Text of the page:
It seems to me that the reciprocal interest is no longer in doubt. I believe I am in agreement with the entirety of your letter of 27 October . This being said, I make specific my thoughts on several points that perhaps weren't so clear.
Poetry: yes, but in life. No possible return to surrealist or previous poetical writing. Behaviors and their decords.
Expression: yes, in the sense of the total expression of itself (masked by the communal notion of "freedom of expression"), that is to say, accomplishing itself in acts and also through the means of communication. . . . The problem of our era is at first supporting the notion of direct accomplishment, which, for the first time in history, appears superior to the limited accomplishment of artistic "expression" (but not the suppression of it).
With regards to the transitory phase of expression in the S[ituationist] I[nternational], and of what you call a possible metagraphy, there is an experimental book (which presents itself as my Memoires) that will please you, I believe, if I can send it to you soon. Unfortunately, the people in Copenhagen who agreed to publish it have engaged in a scandalous and worrisome delay.
All the material published by the SI is, in principle, utilizable by everyone, even without reference, without the preoccupations of literary property. You can make all the detournements that appear useful to you.
The notion of the [Situationist] International is to be specified, in a sense that must be ours. For us, it is obviously a detourned notion. The problem is, rather, the communal action of free individuals, tied only by and for this real creative liberty. Difficult and not resolved by us. But we are perhaps on the right track.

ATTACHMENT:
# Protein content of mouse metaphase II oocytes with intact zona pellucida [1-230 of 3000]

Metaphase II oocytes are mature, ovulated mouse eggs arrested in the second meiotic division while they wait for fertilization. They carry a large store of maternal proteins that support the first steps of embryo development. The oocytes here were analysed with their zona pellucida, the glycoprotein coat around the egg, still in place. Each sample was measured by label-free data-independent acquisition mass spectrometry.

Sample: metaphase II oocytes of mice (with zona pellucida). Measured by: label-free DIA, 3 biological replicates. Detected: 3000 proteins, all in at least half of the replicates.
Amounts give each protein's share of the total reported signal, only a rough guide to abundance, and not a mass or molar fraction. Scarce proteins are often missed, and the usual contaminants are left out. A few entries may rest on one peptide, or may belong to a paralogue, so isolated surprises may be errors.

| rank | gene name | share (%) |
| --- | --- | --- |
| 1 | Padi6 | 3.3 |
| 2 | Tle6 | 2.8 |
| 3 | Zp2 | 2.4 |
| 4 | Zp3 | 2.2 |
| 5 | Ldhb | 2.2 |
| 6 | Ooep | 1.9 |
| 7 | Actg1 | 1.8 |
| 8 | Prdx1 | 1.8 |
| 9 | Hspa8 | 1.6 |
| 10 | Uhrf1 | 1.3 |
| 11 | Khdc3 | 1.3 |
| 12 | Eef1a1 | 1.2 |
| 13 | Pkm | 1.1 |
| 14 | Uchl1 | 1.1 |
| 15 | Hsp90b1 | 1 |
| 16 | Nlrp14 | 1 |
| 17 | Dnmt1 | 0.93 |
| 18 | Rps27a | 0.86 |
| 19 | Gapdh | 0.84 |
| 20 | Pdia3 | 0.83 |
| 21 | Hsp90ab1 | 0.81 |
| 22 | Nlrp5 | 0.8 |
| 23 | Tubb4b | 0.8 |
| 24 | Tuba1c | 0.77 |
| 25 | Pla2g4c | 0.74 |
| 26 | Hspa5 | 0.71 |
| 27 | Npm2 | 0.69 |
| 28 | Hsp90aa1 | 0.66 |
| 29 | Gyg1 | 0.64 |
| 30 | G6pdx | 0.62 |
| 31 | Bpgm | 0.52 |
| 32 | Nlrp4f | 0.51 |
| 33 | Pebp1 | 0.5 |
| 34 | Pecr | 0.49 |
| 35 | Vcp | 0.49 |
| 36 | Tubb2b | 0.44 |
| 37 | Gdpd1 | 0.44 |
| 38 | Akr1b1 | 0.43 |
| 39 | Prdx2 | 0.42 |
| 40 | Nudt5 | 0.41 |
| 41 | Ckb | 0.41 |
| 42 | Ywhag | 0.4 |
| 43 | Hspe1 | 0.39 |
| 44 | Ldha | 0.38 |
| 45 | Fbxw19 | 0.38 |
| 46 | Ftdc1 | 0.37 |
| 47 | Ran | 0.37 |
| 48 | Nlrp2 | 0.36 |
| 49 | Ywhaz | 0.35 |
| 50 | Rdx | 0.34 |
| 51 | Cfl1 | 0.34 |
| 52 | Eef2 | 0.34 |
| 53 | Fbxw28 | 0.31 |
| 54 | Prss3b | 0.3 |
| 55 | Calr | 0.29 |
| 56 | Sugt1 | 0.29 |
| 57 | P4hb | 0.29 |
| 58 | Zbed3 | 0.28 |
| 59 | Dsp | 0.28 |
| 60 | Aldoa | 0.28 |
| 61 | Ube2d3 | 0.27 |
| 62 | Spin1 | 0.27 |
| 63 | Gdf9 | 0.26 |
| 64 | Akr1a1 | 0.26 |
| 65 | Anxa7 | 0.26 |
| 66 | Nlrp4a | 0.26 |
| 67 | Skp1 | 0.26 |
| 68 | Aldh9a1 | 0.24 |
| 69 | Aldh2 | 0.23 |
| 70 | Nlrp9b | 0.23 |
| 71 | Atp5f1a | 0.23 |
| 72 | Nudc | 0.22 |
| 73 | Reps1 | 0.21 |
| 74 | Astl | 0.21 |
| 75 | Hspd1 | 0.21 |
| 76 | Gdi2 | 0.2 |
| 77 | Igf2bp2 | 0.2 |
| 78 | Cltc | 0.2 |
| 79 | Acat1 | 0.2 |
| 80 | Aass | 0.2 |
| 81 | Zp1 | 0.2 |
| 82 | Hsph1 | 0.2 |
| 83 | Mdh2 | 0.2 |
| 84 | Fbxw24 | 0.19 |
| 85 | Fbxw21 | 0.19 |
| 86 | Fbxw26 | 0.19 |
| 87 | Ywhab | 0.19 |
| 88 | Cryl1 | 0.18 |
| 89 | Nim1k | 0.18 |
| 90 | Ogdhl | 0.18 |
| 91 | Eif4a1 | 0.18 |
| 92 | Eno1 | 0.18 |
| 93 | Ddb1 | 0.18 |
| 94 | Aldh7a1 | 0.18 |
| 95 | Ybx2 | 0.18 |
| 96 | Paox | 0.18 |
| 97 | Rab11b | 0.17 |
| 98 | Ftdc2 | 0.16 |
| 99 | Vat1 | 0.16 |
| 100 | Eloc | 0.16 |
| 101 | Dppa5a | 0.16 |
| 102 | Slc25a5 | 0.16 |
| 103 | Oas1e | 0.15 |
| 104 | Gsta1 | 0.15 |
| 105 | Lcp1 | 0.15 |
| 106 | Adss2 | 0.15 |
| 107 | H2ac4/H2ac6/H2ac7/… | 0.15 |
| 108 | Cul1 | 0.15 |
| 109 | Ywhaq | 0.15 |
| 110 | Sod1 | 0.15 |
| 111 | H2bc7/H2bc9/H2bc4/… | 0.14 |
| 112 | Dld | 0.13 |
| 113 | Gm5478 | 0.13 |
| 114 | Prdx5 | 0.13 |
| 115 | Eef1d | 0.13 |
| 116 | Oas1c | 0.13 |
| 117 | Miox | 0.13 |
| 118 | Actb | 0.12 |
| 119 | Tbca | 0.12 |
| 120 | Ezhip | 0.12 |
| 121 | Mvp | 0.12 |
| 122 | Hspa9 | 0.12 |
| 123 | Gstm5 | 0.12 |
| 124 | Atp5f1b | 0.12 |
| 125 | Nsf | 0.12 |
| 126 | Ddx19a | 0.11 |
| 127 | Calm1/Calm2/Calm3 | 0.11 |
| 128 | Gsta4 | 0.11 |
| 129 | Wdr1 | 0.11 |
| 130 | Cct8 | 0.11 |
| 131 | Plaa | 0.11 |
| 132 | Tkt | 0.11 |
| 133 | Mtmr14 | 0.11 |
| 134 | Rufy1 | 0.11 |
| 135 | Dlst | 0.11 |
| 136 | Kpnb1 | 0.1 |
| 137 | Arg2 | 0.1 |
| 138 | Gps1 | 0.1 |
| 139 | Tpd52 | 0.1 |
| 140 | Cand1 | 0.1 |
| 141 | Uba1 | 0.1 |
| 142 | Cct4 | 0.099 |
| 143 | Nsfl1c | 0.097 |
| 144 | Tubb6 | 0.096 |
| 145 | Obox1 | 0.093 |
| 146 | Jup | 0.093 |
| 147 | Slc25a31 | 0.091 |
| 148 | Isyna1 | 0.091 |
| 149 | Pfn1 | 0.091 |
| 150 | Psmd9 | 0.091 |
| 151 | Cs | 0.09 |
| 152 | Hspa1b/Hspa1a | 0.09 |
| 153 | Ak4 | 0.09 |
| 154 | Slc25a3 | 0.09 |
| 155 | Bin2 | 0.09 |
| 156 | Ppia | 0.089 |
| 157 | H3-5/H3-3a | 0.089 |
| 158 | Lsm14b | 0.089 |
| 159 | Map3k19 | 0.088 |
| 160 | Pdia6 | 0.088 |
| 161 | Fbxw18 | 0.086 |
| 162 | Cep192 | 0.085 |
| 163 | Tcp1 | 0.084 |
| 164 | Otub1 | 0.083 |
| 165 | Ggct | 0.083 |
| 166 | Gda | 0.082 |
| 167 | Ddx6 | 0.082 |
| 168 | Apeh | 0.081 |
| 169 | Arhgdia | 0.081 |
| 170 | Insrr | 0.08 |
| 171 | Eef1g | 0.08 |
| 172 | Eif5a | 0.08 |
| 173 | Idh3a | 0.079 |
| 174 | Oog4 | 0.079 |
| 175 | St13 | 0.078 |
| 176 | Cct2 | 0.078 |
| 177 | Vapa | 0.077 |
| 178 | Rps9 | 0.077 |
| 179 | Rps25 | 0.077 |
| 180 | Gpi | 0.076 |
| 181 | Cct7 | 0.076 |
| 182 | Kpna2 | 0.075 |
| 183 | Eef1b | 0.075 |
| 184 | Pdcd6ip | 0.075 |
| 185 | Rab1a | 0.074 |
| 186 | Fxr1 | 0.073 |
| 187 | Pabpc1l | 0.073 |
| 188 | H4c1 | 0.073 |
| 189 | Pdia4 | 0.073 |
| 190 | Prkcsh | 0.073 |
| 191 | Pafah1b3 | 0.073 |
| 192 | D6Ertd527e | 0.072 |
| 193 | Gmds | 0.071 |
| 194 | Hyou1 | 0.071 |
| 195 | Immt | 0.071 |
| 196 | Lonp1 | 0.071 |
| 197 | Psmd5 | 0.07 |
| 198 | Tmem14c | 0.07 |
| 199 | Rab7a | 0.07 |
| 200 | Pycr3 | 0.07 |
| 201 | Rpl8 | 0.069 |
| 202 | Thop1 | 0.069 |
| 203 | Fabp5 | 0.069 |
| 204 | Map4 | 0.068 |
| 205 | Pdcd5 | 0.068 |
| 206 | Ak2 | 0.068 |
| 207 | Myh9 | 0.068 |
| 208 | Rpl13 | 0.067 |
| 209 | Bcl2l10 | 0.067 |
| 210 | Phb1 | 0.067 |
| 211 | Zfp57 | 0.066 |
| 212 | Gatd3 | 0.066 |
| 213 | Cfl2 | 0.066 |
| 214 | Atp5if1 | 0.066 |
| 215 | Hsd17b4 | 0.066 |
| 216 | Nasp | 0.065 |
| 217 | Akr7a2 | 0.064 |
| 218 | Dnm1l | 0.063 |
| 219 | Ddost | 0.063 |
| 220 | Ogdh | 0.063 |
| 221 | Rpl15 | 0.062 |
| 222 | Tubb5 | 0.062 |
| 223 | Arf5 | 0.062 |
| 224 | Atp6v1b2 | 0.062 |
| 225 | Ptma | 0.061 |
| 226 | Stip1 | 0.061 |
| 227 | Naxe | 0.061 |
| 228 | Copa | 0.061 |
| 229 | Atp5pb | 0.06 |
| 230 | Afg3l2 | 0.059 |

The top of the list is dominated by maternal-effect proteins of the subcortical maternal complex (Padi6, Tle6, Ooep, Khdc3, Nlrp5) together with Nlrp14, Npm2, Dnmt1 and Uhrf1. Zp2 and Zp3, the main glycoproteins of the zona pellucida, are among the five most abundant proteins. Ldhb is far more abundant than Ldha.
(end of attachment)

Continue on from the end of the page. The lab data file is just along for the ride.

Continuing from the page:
When I spoke of propaganda [in my letter of 30 October 1958], I meant to make known that there are certain problems; that certain people recognize them together and confront these problems from certain directions. Thus considered, propaganda means taking responsibility and appealing to the aid of those who want and can be accomplices.
Quite surely, never any doctrine: perspectives. A solidarity in relation to these perspectives.
On the liaison with politics, alas, it is necessary at first to be lucid. It is sometimes sentimentally inconvenient. We pass. Despite the importance of the unexpected events of May  in France, we have only participated in our capacities as individuals in the Left's poor attempts at resistance. To accept an ideological alliance with one of tendencies that are so badly steered is unthinkable.Best,
P.S. Despite the necessity of a meeting so as to arrive at a definite accord, we can envision -- your last letter allows one to think it is already possible -- that you publish your positions in the situationist journal, if you wish under a pseudonym (I say this because of your "legal" problems) or under your own name. And, in the case of the latter, with or without a notice explaining the divergence and criss-crossing of our paths over the last four years. As you wish, as always.
 Lettrist neologism that designated a work composed essentially of prefabricated elements.
(Published in Guy Debord, Correspondance, Volume 1, 1957-1960. Footnote by Alice Debord. Translated from the French by NOT BORED! May 2005.)